Who does NOT know the name of Corleone? Who does not remember such iconic phrases as “I’ll make him and offer he can’t refuse.” Or, “Bonasera, Bonasera…” I had never read the book though.
As a well-known and avid’ the book is always better than the movie’ person, I decided it was time. In some ways this applies to this book and in some it doesn’t.
First the story is great. And the characters you can TOTALLY place them with historical characters. I was impressed and pleasantly receptive to the extra story lines missing in the originally movie. Johnny Fontaine, Tom Hagan, and Sonny’s bridesmaid, Lucy Mancini all have MUCH bigger parts as do Clemenza and Tezzio. Further, I learned that the ending of the film and consequently the entire plots of the 2nd and 3rd films do not fit with the book. If you strip away several facts they might.
First, Michael and Kay have 2 sons. There is no daughter.
Second, Sonny didn’t father any children with Lucy, in fact she plays a MAJOR role in the book and has a love affair and assumed marriage with a Doctor. Therefore the entire romantic plot of the third movie is out the window.
Third, Michael, through the entire book doesn’t want his children to be Mafioso. He wants them to be anything else and this is why he marries Kay.
Fourth, the Kay from the book was not horrified by Michael’s life, though she did leave him. She left because he lied and nothing more. Tom goes to talk to her, admits everything and she forgives him and becomes catholic and begins to behave like Momma Corleone. She also was vehemently against abortion and was a pastor’s daughter so she never ever would have had the abortion or divorced Michael. She had no objections to his life in fact the book says she was as good as a Siccilian wife.
Fifth, Connie forgives Michael immediately and remarries just as quickly but remains with the family.
Sixth, at the end of the book, the Corleone family is out of the mafia, well that’s the way it seemed to me. They have sold everything. They are in the casino and film industries 100% and therefore Michael has lived up to his promise.
Seventh, Michael sent Tom to tell Kay that she could have everything she wanted if she left him, he would not fight her. THIS is the love for Kay we have seen the entirety of the book and the films. It never made sense that he had the kids in the movies or that she was persona non grata or even for Connie to help her.
And the list goes on and on.. so for me, who loves the films the revelation that almost everything in the second movie, with the exception of the flash back scenes, was against cannon and against that characters was shocking, at first. The more I thought about it, while I loved the 2nd movie it seemed to me that Michael was going against everything we’d loved about him in the 1st movie. That’s because it was. While the 3rd movie tried to remedy that, I never understood the Michael and Kay getting back together thing and that is because The Kay in the movies never would have done it. Further the Michael in the movies never would have given her custody of his children, so to change the characters so radically and then expect us to revert is absurd.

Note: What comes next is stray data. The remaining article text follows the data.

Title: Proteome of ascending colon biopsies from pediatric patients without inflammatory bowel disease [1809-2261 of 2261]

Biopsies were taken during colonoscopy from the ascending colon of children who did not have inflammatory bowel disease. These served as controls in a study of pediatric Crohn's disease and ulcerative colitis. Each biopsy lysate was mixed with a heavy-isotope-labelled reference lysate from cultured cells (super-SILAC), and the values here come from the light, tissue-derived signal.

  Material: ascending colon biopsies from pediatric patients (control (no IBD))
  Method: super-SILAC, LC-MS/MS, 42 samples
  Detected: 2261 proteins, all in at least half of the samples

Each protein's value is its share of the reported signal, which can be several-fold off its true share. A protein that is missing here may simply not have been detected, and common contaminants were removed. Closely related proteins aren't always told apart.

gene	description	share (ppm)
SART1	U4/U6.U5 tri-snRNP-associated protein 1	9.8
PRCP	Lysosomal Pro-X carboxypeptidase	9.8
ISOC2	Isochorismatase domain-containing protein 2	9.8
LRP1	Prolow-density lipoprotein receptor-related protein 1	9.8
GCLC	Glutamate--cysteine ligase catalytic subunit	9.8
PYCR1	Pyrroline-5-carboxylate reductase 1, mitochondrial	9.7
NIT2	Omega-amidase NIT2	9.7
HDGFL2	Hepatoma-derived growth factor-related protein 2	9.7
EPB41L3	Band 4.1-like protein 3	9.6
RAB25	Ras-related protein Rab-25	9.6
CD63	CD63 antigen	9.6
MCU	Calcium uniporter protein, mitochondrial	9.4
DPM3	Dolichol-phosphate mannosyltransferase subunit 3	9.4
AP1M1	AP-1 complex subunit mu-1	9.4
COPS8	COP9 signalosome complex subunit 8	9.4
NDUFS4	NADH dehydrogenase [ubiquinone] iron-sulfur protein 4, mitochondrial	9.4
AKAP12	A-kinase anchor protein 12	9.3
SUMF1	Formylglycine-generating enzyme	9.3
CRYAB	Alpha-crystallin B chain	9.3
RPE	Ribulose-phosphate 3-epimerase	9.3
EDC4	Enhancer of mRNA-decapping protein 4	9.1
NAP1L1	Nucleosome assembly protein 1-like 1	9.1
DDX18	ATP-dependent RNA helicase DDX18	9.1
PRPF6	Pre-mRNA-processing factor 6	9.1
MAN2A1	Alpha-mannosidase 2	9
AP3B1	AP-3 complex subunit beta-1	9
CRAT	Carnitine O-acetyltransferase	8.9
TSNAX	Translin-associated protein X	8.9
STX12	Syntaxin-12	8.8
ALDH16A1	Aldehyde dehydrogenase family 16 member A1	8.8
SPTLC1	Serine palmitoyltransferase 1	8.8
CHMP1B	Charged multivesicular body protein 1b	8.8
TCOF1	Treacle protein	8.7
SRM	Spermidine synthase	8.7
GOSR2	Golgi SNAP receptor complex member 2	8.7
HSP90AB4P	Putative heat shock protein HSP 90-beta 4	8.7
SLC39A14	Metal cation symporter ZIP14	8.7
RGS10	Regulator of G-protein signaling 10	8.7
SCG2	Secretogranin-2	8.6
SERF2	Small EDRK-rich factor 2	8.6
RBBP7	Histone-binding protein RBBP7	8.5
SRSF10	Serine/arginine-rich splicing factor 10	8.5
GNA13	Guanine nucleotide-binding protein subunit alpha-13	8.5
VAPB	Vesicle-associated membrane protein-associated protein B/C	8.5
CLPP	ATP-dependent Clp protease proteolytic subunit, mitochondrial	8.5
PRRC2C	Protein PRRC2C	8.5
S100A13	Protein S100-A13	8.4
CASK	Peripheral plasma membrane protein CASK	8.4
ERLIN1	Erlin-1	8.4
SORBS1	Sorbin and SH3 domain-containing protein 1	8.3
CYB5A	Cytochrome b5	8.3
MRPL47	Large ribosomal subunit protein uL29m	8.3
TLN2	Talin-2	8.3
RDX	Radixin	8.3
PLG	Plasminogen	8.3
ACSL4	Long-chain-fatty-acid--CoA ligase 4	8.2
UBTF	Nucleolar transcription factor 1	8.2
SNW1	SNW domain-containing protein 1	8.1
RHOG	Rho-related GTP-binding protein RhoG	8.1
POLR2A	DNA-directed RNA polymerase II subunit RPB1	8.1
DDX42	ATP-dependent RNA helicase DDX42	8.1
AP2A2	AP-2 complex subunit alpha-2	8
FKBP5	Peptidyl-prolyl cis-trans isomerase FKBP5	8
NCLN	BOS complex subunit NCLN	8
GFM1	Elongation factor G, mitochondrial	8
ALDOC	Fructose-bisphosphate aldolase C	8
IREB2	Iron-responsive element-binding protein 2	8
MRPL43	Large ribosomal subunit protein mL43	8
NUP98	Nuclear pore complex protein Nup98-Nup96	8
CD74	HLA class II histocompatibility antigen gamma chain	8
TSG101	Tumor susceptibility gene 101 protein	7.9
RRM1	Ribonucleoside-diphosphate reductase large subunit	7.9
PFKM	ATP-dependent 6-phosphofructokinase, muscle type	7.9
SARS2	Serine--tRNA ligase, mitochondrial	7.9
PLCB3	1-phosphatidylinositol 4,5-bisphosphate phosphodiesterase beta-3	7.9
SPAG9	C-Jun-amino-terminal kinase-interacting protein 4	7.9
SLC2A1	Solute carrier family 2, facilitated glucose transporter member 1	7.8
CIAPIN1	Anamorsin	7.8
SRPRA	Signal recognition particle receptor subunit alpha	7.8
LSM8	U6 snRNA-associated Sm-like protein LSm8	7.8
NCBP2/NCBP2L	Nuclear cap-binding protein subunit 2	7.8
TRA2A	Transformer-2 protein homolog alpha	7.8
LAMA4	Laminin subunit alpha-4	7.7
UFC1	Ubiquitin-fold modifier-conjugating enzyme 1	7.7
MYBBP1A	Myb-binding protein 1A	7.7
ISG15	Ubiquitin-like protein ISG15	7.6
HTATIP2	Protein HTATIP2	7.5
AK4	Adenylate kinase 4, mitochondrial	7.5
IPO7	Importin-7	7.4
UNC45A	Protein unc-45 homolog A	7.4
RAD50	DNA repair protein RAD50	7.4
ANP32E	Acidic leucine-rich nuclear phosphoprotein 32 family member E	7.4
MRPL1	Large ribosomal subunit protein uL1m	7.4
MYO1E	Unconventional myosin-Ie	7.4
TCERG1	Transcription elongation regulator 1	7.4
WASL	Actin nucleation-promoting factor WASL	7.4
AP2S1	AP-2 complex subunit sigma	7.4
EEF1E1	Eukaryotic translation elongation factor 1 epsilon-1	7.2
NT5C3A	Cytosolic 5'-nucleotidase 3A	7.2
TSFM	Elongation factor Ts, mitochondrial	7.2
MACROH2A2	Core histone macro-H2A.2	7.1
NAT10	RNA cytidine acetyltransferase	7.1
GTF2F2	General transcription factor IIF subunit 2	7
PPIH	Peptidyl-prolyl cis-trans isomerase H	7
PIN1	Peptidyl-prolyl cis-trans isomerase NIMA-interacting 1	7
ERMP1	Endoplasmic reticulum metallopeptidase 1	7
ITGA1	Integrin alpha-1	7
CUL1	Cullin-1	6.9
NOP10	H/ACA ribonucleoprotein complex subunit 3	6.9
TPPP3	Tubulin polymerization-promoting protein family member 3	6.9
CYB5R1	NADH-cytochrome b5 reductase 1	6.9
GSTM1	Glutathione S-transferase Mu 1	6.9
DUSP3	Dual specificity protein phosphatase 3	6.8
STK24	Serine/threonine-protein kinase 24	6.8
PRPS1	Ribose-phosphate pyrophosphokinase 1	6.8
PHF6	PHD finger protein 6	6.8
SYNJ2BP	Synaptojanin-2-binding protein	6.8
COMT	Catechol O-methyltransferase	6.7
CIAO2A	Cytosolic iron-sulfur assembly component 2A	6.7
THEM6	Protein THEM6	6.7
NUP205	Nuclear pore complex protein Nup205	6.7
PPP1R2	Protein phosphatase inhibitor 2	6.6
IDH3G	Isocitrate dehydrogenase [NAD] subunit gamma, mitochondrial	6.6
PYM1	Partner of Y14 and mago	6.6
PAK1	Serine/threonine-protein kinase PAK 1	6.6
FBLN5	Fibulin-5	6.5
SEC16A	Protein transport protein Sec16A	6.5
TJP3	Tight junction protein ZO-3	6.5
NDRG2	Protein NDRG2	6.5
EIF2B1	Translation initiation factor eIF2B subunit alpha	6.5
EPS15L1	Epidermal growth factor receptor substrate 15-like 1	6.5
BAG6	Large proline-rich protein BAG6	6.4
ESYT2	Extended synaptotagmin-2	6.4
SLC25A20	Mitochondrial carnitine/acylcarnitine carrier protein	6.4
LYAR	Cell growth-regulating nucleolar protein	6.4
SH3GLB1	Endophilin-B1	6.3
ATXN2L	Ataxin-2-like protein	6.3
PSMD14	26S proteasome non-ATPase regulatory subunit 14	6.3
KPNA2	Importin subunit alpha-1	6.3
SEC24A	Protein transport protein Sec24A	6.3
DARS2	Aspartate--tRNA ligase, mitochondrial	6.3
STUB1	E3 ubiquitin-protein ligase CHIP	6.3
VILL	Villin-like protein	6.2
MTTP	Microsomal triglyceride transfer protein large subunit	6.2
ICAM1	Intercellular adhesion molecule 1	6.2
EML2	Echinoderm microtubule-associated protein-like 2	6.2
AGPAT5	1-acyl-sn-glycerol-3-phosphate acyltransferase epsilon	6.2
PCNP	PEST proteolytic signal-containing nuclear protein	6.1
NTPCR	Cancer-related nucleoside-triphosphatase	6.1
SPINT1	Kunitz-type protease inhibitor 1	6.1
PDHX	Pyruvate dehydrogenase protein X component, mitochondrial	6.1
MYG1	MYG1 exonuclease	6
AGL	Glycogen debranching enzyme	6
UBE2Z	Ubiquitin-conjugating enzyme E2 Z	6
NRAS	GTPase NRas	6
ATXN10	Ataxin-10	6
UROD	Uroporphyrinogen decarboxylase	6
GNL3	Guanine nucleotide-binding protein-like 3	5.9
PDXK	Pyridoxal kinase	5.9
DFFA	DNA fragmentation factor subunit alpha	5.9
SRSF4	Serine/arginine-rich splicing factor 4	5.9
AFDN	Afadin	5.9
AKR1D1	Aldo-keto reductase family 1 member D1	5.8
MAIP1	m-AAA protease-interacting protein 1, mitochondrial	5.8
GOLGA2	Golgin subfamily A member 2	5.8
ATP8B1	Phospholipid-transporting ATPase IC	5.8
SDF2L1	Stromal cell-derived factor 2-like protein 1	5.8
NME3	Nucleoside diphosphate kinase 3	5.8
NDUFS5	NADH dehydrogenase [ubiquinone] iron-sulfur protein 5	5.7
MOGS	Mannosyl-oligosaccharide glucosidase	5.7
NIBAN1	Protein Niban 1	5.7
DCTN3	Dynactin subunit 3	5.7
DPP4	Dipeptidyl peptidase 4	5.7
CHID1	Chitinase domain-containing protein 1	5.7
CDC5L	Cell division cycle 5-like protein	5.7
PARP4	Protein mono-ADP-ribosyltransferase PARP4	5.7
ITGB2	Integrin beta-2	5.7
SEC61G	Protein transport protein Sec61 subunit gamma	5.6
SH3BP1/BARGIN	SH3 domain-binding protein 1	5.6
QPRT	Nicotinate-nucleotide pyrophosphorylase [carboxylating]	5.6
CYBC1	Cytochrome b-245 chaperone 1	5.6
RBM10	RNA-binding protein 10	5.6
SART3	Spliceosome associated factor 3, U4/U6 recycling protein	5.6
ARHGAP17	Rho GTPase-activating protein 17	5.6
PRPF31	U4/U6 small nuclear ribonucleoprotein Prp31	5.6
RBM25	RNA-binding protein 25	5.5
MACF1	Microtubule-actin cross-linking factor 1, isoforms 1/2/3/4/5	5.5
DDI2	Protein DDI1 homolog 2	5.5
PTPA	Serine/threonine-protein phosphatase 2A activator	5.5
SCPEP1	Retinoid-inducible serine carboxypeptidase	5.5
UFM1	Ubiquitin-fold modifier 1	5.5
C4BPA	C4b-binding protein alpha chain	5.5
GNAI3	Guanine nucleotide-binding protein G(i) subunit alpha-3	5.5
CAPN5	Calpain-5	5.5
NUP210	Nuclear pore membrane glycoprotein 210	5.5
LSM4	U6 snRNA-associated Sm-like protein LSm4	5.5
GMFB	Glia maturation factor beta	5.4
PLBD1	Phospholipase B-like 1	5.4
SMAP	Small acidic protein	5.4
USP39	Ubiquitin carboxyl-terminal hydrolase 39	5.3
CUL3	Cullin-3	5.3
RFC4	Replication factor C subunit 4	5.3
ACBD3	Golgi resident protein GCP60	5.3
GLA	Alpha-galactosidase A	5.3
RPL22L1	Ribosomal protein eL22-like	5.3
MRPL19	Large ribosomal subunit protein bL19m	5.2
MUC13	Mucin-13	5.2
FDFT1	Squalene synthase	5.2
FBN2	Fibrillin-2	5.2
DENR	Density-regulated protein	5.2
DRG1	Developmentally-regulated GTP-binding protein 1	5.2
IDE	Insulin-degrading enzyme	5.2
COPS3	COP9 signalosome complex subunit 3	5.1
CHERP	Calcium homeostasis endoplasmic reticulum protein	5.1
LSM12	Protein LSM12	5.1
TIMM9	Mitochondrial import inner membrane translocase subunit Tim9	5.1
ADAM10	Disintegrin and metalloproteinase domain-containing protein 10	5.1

Here are two more web sights that point out the same things:
But I loved the book, I loved the ending, it fits a 1940’s and 50’s marriage. You know that Kay stayed and you know that Mike got out and that everyone lived happily ever ever etc. You can see the horizon and that is it. So in that I adore the book so much more.
But the parts I didn’t like. There is a really long explanation of Sonny giant ummmmm well you fill in the blank. Then along with that is a really long explanation of Lucy’s ummmmmmm congenital defect causing her to have a large ummmmm female part. Then there is of her doctor boyfriend explaining, during se mind you, the medical reasons for things. And then an even longer description of the surgery to fix it.
With the exception of one or two of Michael anad Kay’s sex sense and the Appollonia one all of the sex scenes are HORRIFICALLY medical in terminology and horribly written. Mister Puzo probably should have faded to black on most of those.
This book is MUCH more realistic in representation of the Mafia. It is much more believable in the ending and it also leaves the reader knowing that Michael started and ended the book with the same desire to live a legitimate life. The movie makes him a straight gangster and one has to wonder how much input the author had of over the script.
All in all, great read!